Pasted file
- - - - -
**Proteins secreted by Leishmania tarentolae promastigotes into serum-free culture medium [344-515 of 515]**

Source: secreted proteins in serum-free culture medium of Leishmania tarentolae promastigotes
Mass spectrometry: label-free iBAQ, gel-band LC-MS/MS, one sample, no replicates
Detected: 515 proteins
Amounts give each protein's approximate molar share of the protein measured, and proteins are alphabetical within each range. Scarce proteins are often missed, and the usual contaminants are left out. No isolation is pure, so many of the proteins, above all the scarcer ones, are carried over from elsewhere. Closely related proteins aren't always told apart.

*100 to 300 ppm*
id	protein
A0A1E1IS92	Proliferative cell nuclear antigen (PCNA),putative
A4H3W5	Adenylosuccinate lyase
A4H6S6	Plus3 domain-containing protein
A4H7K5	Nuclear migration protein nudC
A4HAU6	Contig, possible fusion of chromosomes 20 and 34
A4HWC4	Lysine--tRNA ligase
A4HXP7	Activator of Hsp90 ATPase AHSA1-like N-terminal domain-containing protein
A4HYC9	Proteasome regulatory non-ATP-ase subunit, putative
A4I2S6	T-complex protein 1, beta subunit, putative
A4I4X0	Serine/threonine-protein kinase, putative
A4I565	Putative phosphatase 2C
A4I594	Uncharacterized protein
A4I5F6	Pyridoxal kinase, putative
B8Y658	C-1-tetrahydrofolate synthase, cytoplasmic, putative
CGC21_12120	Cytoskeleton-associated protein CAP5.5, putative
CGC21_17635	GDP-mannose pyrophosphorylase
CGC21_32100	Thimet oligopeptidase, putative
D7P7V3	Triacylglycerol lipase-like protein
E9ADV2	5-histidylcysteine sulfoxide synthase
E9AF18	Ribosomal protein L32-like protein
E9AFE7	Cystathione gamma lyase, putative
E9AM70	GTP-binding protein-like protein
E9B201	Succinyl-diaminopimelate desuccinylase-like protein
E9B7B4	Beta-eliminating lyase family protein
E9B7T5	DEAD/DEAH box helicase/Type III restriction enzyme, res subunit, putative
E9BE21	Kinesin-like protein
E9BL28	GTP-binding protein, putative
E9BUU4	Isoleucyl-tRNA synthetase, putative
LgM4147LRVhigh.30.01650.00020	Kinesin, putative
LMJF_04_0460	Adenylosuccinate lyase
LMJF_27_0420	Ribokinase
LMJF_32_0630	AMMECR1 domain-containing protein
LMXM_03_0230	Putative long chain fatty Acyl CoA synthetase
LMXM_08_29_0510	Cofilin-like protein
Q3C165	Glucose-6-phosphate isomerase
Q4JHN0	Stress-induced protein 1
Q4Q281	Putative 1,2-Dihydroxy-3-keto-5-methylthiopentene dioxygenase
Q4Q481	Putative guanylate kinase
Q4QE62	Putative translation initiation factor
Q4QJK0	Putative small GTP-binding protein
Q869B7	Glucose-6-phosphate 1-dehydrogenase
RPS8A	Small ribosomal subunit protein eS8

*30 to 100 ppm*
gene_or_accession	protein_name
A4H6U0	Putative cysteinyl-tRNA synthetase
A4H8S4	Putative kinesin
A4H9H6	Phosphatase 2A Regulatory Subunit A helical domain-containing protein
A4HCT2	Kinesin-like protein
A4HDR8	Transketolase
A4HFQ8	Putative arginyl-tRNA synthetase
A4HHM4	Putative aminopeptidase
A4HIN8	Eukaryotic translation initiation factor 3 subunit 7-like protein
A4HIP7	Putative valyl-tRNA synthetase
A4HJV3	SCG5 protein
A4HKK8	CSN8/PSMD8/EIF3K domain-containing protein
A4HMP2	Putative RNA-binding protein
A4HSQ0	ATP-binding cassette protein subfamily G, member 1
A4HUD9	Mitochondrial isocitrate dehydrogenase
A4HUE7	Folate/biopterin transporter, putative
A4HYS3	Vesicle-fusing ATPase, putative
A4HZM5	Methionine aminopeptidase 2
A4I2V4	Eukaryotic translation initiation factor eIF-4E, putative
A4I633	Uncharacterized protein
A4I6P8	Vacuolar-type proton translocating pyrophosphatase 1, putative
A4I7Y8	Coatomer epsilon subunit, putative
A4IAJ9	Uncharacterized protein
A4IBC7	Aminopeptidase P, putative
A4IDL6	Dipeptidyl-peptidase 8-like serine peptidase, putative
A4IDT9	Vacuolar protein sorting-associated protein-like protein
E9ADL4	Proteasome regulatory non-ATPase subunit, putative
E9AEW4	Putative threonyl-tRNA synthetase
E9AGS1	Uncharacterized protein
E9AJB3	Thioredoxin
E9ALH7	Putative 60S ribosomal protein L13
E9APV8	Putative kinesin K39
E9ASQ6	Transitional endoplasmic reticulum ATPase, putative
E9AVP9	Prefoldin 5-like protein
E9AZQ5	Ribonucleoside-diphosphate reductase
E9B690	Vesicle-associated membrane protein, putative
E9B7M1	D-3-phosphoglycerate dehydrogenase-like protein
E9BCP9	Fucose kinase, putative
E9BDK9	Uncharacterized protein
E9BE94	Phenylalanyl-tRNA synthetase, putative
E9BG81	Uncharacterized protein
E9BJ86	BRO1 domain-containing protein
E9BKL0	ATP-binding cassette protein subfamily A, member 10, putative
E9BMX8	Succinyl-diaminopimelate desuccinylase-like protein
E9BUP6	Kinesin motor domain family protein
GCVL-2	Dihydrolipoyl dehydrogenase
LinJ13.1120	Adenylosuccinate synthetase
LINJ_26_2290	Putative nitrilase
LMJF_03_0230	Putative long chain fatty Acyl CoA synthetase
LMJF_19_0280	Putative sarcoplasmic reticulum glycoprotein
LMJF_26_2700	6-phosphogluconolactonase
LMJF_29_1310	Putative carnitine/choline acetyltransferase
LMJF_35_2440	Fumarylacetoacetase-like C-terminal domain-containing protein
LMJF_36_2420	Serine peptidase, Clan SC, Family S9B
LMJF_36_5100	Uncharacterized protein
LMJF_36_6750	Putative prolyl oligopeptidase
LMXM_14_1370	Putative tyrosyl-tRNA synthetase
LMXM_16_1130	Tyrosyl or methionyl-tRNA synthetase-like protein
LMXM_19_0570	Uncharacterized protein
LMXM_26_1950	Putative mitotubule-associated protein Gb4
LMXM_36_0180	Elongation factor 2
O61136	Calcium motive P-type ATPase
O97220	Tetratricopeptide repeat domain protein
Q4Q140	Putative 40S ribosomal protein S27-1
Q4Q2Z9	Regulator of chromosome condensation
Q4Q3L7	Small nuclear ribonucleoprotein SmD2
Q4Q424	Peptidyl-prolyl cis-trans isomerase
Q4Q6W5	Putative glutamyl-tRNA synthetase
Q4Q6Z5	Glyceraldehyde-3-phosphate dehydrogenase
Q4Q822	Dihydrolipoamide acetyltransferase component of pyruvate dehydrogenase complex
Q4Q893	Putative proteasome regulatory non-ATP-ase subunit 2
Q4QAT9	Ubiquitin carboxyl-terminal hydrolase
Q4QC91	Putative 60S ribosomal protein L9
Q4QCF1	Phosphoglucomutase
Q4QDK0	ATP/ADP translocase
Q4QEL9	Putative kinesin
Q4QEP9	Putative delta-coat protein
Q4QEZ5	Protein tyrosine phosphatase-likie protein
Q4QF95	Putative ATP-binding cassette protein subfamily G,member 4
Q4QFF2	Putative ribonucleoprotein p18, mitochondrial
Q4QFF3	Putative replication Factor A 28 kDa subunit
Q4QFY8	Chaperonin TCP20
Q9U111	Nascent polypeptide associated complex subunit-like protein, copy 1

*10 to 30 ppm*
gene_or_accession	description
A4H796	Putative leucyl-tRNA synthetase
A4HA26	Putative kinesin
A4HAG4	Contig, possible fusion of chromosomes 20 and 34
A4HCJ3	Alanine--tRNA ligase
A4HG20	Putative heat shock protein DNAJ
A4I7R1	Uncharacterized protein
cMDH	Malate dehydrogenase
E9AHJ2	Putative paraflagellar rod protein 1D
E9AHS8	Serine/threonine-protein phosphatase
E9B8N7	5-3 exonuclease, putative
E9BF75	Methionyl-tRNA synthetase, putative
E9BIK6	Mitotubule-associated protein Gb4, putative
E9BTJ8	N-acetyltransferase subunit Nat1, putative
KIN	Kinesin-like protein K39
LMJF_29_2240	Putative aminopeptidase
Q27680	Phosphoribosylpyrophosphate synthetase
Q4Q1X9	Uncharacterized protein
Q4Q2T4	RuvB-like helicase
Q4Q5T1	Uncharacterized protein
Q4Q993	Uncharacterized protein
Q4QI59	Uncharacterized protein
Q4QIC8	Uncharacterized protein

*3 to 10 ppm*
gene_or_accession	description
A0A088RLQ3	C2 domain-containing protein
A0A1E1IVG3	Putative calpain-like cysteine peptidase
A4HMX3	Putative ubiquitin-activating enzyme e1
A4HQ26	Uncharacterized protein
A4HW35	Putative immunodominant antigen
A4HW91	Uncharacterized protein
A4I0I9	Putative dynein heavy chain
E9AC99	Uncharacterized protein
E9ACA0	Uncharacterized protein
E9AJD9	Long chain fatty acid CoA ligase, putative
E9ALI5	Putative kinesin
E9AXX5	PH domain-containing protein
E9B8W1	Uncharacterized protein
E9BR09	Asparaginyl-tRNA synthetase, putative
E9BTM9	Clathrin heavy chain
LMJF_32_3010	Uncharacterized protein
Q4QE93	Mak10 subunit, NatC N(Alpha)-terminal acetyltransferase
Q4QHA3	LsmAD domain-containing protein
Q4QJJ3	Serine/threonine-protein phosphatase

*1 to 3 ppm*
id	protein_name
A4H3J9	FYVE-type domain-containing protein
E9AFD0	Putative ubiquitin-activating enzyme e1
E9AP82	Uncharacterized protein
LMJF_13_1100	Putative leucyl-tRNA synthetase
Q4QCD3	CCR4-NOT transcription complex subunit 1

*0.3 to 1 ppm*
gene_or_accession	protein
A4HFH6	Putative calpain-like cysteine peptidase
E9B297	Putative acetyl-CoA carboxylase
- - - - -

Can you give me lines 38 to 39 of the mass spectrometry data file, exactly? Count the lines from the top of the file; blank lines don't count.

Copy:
LMJF_27_0420	Ribokinase
LMJF_32_0630	AMMECR1 domain-containing protein